[RPG] How to implement more moderate long-term consequences after numerous PCs are knocked out?


I ran a session a while back in which the players were fighting a griffon boss. The griffon had KO'd 6 of the 7 pcs, when the last PC finished off the monster. The PC helped up everyone and all was dandy.

This doesn't seem appropriate for players to be able to get up and rest without any consequence, as if nothing had happened. This goes especially as 6 of 7 players were KO'd. The only way that the players wouldn't be able to simply "rest off" damage is if there was a TPK.

How do I apply consequences of more moderate severity which affect players in the the long term, without resorting to harsh extremes such as killing off the character(s)?

Best Answer

Injuries, Massive Damage, Adventuring Options, and player happiness.

Chapter 9 of the DMG contains some rule variants and guidelines for introducing ongoing after-battle effects and different adventuring options for a grittier game.

The following are some of the effects that will trigger a roll on these tables, but as a DM you can always tweak them.


Damage normally leaves no lingering effects. This option introduces the potential for long-term injuries.

It’s up to you to decide when to check for a lingering injury. A creature might sustain a lingering injury under the following circumstances:

  • When it takes a critical hit
  • When it drops to 0 hit points but isn’t killed outright
  • When it fails a death saving throw by 5 or more


Massive Damage

This optional rule makes it easier for a creature to be felled by massive damage.

When a creature takes damage from a single source equal to or greater than half its hit point maximum, it must succeed on a DC 15 Constitution saving throw or suffer a random effect determined by a roll on the System Shock table. For example, a creature that has a hit point maximum of 30 must make that Constitution save if it takes 15 damage or more from a single source.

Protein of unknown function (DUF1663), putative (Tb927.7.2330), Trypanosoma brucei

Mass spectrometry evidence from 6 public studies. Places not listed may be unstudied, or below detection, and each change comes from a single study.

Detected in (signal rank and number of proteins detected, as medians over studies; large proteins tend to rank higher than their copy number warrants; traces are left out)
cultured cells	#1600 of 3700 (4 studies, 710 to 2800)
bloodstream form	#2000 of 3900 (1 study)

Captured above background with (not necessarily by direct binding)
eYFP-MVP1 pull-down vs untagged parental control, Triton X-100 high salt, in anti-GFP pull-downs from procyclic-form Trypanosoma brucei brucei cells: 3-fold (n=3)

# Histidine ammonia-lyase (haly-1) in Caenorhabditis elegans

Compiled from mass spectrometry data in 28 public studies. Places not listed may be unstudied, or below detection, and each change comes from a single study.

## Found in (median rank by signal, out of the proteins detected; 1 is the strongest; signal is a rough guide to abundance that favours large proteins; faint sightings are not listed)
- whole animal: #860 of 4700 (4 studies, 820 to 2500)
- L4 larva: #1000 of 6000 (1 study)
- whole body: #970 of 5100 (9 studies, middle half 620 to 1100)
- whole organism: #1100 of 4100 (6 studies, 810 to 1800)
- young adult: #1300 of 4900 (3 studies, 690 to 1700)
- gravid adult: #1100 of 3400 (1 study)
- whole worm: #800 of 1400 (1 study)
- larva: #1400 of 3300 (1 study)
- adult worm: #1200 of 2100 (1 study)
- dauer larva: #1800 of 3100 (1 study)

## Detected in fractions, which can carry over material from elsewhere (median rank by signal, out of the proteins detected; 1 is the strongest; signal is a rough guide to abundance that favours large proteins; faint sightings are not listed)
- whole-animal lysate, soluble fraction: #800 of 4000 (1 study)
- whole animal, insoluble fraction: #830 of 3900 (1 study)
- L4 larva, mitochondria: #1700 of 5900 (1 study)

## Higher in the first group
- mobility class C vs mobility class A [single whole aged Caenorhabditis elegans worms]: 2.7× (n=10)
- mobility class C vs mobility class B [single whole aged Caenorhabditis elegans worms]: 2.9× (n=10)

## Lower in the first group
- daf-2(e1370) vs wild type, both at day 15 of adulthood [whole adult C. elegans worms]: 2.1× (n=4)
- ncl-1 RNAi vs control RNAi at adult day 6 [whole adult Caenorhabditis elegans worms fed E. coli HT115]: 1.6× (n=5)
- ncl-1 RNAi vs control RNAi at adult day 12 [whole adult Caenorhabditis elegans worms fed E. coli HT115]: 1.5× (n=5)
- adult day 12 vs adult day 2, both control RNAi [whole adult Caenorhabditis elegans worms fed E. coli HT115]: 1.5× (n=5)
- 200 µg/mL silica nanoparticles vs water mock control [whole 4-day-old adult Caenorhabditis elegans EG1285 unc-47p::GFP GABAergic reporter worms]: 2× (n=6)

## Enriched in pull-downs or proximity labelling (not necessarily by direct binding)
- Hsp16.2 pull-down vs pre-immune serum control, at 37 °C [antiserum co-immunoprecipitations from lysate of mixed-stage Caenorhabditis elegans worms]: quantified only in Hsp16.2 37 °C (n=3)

Adventuring Options (also found in Chapter 9 of the DMG)

These introduce some different mechanics for non-combat and how PCs recover. You can see the sections on Healing, and Rest Variants.

Slow Natural Healing

Characters don’t regain hit points at the end of a long rest. Instead, a character can spend Hit Dice to heal at the end of a long rest, just as with a short rest.

This optional rule prolongs the amount of time that characters need to recover from their wounds without the benefits of magical healing and works well for grittier, more realistic campaigns.


Gritty Realism

This variant uses a short rest of 8 hours and a long rest of 7 days. This puts the brakes on the campaign, requiring the players to carefully judge the benefits and drawbacks of combat. Characters can’t afford to engage in too many battles in a row, and all adventuring requires careful planning.


Table Acceptance

These tables and effects represent a drastic change from how your table has run and you should absolutely talk with your players to see if this is the kind of game they are looking for. Are they wanting gritty? Are they wanting more dangerous/deadly? If so, then this is a may be what everyone is looking for.